Difference Between a Hearing Aid and a Hearing Amplifier« Up to Hearing Aids Related Articles
Hearing impairment is an all too common part of modern life, and can be caused by a multitude of reasons, such as genetics, noise-induced hearing loss (through misuse of earphones or exposure to dangerously loud sound for example), or as a degenerative symptom of the ageing process. As a result, there is a growing market for digital hearing aids and other devices – created by countless hearing aid brands – and designed as sound amplifiers to assist with those suffering from the condition. Many consider hearing aids and digital sound amplifiers to be one and the same thing and even Eric Mann (M.D, PhD) deputy director of the Food and Drug Administration (FDS) admits that “hearing aids and personal sound amplification products (PSAPS) can both improve our ability to hear sound…and some of their technology and function is similar.” This might seem like confirmation of the devices being indistinguishable from one another. However, the FDA warns that hearing aids and digital sound amplifiers are not actually the same at all, and they want to make it clear that people should not mistake the two.
Both a digital hearing amplifier and a digital hearing aid are wearable devices that perceive sound directly from the environment and transmit it to the ear via amplification. Firstly, a key distinction to note is that the FDA only regulates the use of hearing aids, which are designed specifically to compensate for impaired hearing loss, whereas a hearing amplifier is meant to be used more recreationally in environments where those with impaired hearing might require them. A good example of this would be watching television late at night, where if there was no hearing device used, then a higher volume would be necessary, potentially disturbing family members or neighbours. Another would be in a public space such as a park or city centre where there is a multitude of noises coming from different directions. Therefore, the second key distinction is that personal hearing devices are designed to simply make the act of hearing easier, rather than actually presenting a form of rehabilitation against the hearing loss itself.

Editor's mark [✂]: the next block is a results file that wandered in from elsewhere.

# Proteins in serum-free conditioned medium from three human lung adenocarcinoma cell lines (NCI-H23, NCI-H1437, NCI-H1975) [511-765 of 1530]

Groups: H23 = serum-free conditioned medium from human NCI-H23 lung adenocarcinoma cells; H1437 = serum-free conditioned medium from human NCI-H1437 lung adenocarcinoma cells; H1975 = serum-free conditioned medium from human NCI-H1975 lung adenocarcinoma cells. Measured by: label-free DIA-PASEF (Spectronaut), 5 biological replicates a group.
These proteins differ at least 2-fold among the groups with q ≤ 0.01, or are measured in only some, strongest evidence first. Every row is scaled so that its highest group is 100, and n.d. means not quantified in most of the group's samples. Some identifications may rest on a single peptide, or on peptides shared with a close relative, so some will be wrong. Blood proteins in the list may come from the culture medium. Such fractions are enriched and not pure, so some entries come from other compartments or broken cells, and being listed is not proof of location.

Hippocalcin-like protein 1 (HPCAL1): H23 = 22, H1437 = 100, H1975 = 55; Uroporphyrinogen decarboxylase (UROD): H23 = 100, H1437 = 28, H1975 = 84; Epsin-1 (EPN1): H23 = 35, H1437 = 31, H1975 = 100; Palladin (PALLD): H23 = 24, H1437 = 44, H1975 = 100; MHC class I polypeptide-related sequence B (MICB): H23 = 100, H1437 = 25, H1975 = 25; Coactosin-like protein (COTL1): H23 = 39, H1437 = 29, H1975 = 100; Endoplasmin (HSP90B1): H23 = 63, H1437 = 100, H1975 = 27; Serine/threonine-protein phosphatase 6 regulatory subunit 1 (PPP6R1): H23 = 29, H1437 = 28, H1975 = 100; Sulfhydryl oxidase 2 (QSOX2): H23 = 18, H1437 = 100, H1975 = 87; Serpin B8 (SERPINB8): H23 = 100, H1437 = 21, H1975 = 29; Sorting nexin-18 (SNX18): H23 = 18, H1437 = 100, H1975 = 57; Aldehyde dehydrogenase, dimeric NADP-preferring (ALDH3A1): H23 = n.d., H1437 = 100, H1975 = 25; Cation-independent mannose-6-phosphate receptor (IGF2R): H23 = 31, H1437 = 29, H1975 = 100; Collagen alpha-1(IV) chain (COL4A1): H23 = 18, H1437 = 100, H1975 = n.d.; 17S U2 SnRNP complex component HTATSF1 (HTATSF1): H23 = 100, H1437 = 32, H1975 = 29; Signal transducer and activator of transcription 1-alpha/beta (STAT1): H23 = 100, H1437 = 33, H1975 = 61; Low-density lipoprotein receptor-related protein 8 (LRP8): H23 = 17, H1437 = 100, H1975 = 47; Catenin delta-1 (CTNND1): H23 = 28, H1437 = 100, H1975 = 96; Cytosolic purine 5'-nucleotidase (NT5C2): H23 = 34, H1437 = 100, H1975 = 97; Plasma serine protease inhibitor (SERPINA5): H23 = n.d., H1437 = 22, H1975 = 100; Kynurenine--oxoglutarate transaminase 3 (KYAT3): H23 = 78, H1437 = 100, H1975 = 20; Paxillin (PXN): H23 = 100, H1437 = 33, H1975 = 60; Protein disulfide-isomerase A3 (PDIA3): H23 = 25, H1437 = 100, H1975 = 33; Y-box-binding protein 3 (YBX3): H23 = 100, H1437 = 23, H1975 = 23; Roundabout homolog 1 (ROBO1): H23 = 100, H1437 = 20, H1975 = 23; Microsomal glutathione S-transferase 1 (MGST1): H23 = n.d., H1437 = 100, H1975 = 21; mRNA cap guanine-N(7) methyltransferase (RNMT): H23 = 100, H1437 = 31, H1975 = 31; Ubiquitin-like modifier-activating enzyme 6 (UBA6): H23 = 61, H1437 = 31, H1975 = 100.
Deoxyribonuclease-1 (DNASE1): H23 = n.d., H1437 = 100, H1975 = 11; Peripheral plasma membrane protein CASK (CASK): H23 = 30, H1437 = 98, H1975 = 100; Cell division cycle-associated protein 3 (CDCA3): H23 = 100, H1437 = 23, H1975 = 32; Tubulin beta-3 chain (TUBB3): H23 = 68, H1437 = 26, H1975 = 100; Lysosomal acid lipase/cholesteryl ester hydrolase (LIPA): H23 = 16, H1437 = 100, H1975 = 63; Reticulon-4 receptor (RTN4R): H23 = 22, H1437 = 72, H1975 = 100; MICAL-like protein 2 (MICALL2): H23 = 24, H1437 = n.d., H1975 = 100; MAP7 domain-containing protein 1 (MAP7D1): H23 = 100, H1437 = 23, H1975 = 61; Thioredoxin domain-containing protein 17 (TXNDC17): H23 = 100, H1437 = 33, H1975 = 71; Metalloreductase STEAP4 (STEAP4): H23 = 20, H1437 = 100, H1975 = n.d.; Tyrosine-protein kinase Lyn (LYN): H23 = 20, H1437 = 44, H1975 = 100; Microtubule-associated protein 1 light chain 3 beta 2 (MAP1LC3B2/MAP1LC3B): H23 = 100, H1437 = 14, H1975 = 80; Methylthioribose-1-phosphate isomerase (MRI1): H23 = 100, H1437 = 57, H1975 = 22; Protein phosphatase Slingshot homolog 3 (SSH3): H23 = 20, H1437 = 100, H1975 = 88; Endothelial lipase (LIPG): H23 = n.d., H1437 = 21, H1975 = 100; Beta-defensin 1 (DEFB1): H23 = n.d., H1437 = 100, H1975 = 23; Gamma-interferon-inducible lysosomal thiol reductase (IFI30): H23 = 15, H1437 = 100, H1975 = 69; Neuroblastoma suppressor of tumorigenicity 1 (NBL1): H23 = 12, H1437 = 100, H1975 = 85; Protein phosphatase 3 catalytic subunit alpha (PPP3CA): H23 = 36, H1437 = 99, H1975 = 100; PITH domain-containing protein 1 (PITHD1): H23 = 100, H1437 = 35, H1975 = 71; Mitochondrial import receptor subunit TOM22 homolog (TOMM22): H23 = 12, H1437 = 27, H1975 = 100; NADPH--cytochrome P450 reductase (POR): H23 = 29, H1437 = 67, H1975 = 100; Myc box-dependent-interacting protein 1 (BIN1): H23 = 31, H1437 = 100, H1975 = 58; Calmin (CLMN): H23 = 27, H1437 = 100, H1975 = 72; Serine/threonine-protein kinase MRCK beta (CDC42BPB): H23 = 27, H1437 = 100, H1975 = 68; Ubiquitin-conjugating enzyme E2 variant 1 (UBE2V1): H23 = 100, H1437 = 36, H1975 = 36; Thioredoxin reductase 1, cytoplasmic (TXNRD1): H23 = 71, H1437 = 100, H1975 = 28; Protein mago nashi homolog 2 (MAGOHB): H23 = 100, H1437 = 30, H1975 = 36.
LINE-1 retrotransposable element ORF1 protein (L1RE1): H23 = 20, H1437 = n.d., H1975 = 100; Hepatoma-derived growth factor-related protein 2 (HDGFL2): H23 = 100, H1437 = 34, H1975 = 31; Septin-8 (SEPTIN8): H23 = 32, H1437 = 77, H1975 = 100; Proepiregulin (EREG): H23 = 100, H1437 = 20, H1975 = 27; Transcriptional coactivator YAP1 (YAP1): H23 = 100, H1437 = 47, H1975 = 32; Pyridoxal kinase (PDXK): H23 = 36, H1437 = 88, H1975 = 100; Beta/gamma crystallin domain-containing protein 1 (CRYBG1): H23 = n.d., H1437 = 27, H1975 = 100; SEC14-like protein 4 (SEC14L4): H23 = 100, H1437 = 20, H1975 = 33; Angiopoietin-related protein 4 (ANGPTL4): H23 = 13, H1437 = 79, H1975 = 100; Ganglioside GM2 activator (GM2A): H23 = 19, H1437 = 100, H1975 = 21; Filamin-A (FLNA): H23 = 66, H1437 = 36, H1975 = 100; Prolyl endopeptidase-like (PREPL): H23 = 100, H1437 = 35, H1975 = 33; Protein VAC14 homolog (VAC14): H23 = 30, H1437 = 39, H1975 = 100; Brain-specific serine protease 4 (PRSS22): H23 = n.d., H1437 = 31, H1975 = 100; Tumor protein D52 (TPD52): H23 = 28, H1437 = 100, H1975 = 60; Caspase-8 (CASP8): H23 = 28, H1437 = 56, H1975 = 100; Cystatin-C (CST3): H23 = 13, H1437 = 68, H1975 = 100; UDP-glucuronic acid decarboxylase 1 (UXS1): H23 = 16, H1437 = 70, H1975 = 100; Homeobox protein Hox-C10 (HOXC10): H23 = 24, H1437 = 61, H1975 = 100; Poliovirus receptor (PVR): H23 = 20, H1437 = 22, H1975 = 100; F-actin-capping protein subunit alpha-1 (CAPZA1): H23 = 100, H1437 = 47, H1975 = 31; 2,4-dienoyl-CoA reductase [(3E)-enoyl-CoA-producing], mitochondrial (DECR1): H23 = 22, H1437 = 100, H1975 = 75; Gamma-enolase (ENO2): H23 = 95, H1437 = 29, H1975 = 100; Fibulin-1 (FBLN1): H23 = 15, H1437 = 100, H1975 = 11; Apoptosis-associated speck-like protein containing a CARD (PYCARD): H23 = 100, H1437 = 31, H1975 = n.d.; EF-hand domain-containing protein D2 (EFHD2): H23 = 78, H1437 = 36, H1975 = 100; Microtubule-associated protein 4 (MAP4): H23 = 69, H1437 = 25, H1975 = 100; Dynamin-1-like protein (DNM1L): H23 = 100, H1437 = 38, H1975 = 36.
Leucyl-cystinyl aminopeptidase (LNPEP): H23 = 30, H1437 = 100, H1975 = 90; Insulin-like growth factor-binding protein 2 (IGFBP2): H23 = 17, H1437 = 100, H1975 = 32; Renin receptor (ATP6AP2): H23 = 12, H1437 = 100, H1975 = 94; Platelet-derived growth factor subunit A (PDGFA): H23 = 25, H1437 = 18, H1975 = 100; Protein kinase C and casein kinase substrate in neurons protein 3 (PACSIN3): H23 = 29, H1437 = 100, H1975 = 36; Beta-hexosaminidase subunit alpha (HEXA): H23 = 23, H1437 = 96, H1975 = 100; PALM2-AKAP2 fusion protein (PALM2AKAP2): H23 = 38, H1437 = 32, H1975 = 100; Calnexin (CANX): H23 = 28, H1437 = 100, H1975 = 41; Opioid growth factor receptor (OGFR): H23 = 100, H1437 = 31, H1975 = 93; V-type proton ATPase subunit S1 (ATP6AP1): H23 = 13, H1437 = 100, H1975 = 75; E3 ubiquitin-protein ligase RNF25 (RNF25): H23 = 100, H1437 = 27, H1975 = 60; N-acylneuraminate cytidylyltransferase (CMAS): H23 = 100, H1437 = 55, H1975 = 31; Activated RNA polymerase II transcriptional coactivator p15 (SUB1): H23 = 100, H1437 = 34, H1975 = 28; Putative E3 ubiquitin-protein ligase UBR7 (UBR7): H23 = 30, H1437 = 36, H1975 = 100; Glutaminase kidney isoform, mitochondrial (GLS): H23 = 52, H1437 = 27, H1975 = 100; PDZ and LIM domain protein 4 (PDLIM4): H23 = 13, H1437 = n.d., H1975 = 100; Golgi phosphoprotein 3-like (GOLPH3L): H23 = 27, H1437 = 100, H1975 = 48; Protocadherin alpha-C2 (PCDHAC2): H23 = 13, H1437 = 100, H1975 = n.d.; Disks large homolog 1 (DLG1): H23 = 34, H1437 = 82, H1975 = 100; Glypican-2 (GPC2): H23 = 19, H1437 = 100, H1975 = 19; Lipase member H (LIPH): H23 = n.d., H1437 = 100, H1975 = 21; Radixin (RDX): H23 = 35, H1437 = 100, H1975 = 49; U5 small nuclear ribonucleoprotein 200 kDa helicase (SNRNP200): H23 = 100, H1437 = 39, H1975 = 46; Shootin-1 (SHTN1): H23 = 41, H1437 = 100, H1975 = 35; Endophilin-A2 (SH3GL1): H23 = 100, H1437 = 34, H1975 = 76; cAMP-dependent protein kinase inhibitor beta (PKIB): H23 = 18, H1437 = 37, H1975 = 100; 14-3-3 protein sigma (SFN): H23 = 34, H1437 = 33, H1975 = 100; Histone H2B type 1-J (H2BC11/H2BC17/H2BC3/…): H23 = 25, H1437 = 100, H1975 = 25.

Self-prescribing digital sound amplifiers could also cause issues due to there being a lack of a medical examination and identification of potential underlining causes. Eric Mann continued to detail how only hearing aids are specifically intended to actually compensate for impaired hearing and that a digital sound amplifier should only be purchased once the consumer has met with a medical professional and ruled out hearing loss as a condition. “If you suspect hearing loss, get your hearing evaluated by a health care professional.” Not doing so (and compensating with a digital sound amplifier) he explains, can lead to further damage to your hearing and other complications, through delaying the diagnosis and treatment of a potentially recoverable condition. Often hearing loss can be the result of something as simple as a reaction to a prescribed medication, or wax lodged in the ear canal – both of which can be alleviated with relative ease. In addition, the overuse of digital personal hearing devices could lead to a reliance on the amplification, causing a decreased tolerance to ambient sound (known as hyperacusis) or further degeneration to hearing.